Mouradov D, Sloggett C, Jorissen RN, et al.
Colorectal cancer cell lines are representative models of the main molecular subtypes of primary cancer.
Cancer Res. 2014; 74(12):3238-47 [PubMed] Related Publications
Human colorectal cancer cell lines are used widely to investigate tumor biology, experimental therapy, and biomarkers. However, to what extent these established cell lines represent and maintain the genetic diversity of primary cancers is uncertain. In this study, we profiled 70 colorectal cancer cell lines for mutations and DNA copy number by whole-exome sequencing and SNP microarray analyses, respectively. Gene expression was defined using RNA-Seq. Cell line data were compared with those published for primary colorectal cancers in The Cancer Genome Atlas. Notably, we found that exome mutation and DNA copy-number spectra in colorectal cancer cell lines closely resembled those seen in primary colorectal tumors. Similarities included the presence of two hypermutation phenotypes, as defined by signatures for defective DNA mismatch repair and DNA polymerase ε proofreading deficiency, along with concordant mutation profiles in the broadly altered WNT, MAPK, PI3K, TGFβ, and p53 pathways. Furthermore, we documented mutations enriched in genes involved in chromatin remodeling (ARID1A, CHD6, and SRCAP) and histone methylation or acetylation (ASH1L, EP300, EP400, MLL2, MLL3, PRDM2, and TRRAP). Chromosomal instability was prevalent in nonhypermutated cases, with similar patterns of chromosomal gains and losses. Although paired cell lines derived from the same tumor exhibited considerable mutation and DNA copy-number differences, in silico simulations suggest that these differences mainly reflected a preexisting heterogeneity in the tumor cells. In conclusion, our results establish that human colorectal cancer lines are representative of the main subtypes of primary tumors at the genomic level, further validating their utility as tools to investigate colorectal cancer biology and drug responses.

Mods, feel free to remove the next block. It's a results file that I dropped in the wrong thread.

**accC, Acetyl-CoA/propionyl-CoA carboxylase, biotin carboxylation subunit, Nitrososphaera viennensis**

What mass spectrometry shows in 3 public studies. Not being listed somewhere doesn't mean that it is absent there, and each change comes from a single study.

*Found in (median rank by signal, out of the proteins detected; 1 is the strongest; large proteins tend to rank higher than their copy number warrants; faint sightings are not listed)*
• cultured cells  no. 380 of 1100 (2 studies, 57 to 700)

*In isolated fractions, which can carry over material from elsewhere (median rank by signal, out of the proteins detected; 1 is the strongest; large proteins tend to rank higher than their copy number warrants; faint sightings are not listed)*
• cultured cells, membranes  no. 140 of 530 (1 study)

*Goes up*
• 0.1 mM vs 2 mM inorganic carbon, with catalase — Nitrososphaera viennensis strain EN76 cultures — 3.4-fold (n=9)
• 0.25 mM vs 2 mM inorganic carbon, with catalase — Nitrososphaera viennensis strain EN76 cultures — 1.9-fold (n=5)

Mountzios G, Rampias T, Psyrri A
The mutational spectrum of squamous-cell carcinoma of the head and neck: targetable genetic events and clinical impact.
Ann Oncol. 2014; 25(10):1889-900 [PubMed] Related Publications